When it comes to handyman services in Minnesota, it's important to understand the state's sales and use tax regulations. According to the Minnesota Statutes, section 297A, 61, subdivision 4, paragraph (d), sales of construction materials, supplies, and equipment to owners, contractors, subcontractors, or builders constitute retail sales and are therefore subject to taxation. In addition to materials and supplies, some services in Minnesota are also subject to sales tax. The Minnesota Department of Revenue website provides a detailed list of taxable services.
When a lessor of tangible personal property other than motor vehicles undertakes to provide the full maintenance of such assets and the periodic payment is a lump sum covering both the rental of the property and the maintenance service, the entire payment is subject to tax. This does not include contracts under which these services are provided as stages of the processing of customer data. When a florist or nursery prepares a flower arrangement for a customer who has provided the flowers or other materials, the labor of the florist or nursery constitutes labor and is subject to taxation. Similarly, when a buyer of a taxable asset makes a donation of such property and, subsequently, the recipient of the donation returns the property to the seller and requests a refund of the amount paid for the property, the recipient shall be entitled to a refund of the sales tax applicable to the amount of the sales price being reimbursed.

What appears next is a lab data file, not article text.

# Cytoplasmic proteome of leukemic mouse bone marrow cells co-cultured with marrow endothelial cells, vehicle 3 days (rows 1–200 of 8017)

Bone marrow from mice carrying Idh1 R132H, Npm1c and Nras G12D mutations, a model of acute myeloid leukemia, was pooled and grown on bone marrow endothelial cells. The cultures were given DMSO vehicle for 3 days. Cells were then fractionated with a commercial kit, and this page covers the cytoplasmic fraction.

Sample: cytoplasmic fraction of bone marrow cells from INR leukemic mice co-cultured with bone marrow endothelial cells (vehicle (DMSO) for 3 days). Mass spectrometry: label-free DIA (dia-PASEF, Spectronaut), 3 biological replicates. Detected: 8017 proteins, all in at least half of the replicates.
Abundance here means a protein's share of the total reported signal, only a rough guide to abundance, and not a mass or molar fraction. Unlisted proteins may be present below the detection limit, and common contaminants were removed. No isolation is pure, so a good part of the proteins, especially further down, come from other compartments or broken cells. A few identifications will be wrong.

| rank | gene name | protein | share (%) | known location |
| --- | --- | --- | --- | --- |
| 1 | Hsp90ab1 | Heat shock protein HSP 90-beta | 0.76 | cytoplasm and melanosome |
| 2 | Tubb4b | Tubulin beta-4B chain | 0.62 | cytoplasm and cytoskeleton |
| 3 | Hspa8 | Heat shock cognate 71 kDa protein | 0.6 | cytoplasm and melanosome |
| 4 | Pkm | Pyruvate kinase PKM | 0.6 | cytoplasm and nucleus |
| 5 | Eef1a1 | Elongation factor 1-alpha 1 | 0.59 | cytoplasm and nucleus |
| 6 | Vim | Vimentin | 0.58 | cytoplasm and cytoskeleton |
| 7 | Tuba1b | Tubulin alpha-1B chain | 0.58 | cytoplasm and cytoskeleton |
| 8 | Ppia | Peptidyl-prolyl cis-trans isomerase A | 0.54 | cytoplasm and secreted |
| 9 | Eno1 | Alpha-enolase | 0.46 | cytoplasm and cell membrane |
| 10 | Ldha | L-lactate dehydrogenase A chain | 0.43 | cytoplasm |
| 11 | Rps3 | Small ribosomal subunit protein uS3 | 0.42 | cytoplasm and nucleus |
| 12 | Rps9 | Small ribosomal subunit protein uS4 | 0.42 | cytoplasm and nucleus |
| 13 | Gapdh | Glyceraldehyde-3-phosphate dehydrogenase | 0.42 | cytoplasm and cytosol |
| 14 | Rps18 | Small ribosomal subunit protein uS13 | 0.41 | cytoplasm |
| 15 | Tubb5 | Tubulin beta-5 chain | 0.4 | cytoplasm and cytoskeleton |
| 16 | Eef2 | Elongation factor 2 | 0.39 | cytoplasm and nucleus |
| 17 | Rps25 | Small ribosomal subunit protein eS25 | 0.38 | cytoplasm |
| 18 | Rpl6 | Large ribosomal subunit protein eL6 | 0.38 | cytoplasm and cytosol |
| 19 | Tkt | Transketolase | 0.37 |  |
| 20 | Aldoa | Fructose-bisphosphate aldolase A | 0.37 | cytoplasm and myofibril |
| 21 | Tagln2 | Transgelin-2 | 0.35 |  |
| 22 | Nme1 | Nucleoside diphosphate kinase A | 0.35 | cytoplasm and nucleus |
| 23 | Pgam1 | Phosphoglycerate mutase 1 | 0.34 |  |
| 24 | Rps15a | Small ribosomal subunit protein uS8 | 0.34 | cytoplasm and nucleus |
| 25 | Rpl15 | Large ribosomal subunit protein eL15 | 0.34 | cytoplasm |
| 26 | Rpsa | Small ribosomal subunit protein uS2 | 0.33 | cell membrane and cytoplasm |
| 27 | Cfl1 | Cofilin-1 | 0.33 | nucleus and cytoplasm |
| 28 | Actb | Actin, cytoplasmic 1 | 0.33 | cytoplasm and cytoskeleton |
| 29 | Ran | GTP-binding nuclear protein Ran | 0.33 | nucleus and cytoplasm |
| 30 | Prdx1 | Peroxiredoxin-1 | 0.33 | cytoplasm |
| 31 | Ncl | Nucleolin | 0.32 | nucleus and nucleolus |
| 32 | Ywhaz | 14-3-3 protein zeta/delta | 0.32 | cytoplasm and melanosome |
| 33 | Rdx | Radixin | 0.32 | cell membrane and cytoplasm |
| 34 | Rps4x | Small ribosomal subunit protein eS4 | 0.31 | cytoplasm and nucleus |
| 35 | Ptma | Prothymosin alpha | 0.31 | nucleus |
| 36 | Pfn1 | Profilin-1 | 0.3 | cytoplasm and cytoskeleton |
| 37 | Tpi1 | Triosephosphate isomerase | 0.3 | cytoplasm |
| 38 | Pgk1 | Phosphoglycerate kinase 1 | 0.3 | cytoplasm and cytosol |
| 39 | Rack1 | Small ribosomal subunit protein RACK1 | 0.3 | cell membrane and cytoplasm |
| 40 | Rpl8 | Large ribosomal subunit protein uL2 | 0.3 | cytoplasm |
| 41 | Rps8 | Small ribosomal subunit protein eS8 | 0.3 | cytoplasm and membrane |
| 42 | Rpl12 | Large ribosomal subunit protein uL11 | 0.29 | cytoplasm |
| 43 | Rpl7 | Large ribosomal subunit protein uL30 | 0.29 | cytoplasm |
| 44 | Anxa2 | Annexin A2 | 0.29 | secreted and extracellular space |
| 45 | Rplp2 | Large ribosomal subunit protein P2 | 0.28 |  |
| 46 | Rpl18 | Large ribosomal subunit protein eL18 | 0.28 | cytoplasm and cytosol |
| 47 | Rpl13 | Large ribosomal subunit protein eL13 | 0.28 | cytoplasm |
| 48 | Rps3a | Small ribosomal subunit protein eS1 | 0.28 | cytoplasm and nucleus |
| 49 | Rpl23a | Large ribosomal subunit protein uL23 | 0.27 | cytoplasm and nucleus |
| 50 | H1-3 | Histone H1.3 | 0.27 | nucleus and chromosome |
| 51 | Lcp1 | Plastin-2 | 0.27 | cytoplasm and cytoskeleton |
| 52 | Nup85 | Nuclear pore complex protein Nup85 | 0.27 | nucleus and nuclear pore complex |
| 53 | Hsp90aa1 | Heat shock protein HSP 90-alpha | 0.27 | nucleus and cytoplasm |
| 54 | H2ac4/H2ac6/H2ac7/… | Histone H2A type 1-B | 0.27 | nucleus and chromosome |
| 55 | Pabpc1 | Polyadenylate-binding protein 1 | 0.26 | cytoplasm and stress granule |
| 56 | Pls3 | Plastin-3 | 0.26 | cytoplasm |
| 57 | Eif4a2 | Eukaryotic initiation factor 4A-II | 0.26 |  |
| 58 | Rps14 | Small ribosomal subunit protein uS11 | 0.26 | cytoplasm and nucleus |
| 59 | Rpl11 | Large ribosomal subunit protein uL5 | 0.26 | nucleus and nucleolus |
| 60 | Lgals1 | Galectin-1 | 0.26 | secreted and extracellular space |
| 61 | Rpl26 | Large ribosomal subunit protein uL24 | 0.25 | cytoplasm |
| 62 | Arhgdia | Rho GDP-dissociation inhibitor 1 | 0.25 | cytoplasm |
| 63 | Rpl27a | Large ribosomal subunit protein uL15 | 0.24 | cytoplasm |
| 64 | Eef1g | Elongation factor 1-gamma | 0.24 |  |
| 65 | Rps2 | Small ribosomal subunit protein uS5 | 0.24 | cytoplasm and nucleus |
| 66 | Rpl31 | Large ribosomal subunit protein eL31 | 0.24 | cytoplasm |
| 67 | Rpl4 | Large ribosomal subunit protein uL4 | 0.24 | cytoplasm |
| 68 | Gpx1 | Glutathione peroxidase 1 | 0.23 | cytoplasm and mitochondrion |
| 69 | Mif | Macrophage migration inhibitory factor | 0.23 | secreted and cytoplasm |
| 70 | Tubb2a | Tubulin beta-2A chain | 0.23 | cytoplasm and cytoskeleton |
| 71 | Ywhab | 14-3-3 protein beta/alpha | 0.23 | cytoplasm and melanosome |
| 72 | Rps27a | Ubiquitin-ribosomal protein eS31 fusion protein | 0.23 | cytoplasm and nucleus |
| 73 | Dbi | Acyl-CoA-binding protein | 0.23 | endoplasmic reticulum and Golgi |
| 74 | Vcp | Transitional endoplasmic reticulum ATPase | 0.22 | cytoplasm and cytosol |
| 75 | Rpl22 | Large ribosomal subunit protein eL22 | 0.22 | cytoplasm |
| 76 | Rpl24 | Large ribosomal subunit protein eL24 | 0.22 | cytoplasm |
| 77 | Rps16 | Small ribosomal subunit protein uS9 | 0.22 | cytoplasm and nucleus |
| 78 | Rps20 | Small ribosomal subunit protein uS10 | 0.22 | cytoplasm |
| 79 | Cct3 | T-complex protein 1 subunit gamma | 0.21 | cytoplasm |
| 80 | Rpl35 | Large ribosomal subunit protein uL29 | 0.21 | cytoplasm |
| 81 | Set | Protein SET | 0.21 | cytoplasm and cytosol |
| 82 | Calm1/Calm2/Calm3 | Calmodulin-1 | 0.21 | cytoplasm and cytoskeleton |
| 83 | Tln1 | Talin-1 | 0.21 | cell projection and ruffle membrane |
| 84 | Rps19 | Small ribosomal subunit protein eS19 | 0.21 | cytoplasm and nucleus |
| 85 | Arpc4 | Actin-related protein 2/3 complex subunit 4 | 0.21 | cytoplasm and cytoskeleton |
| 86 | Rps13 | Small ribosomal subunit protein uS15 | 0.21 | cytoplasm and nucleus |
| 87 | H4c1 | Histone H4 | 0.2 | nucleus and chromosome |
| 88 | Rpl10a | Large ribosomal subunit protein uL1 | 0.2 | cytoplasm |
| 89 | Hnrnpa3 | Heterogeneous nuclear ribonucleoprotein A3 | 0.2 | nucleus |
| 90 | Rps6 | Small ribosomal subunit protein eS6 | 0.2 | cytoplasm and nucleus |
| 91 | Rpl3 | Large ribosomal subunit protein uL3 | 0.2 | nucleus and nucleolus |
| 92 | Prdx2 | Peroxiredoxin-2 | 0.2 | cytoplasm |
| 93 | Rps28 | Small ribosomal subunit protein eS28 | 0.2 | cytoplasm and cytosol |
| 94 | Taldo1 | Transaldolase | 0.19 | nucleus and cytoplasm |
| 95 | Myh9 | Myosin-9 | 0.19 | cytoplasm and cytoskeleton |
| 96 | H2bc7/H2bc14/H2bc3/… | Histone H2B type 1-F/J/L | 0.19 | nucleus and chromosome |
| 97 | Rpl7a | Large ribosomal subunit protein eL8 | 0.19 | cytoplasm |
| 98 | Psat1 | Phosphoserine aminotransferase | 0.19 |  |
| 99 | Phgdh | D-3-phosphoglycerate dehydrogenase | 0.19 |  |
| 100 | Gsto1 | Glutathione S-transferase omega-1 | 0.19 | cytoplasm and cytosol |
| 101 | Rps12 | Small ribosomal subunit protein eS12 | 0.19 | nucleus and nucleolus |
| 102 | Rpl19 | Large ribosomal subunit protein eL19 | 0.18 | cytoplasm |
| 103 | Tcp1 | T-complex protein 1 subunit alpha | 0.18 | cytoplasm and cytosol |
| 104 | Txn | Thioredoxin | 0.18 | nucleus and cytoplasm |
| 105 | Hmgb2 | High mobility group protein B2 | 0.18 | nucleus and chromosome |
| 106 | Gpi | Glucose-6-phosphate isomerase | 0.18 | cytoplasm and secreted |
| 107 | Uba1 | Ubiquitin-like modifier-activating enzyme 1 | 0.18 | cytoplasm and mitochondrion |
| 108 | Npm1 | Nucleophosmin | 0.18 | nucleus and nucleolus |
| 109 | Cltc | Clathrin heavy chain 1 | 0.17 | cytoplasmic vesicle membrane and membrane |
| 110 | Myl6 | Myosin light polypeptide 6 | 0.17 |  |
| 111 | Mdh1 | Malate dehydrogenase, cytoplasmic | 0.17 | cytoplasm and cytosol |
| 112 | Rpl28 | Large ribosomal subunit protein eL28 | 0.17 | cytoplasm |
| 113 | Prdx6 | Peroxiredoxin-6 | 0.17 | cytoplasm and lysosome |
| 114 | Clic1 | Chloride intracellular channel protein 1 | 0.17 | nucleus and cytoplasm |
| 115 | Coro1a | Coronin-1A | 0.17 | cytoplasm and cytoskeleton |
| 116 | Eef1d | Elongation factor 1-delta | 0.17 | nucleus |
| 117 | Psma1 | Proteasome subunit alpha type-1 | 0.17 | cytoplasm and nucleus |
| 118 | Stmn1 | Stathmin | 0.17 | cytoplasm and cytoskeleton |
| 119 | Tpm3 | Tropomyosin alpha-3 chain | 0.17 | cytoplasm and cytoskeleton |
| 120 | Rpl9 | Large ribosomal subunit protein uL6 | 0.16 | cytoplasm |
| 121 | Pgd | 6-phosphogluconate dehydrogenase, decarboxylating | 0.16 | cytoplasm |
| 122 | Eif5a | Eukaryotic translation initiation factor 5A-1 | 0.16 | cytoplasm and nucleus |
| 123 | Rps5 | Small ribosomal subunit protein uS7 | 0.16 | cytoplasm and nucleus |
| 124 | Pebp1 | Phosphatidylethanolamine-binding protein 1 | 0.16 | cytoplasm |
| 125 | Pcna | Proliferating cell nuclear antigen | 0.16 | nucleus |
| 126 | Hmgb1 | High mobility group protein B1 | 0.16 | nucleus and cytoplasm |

Tangible personal goods that become an ingredient or an integral part of taxable retail advertising can be purchased exempt from resale. The purchase of fuel, electricity, gas, steam and water that is used or consumed directly in agricultural or industrial production is not subject to taxes. However, sales of these same items to transportation service providers are subject to taxation, unless otherwise required by the Minnesota Statutes. Total gross revenue from the sale of custom-made products is subject to taxation, with no deduction for labor costs, provided that the manufactured item remains personal property after installation. Similarly, when a service office prepares labels to be placed on material to be sent by mail with names and addresses provided by the customer or maintained by the customer service office, no tax is applied to the charge for producing the labels when the service office itself places them on material being sent by mail. However, chemicals used to clean areas surrounding food processing machinery and equipment are subject to taxation.
Examples of items that are considered separate removable units include drill bits, cutting tools, abrasive wheels, belts, sheets and sanding and polishing discs, faucets, reamers, printing plates, saw blades and certain dies, templates, patterns and molds; however if these items are included in the purchase price of a basic machine and their cost is not indicated separately they are considered part of a basic machine and subject to taxation. The Minnesota sales or use tax does not apply to gross revenues attributable to services related to works of art, films or preliminary tapes.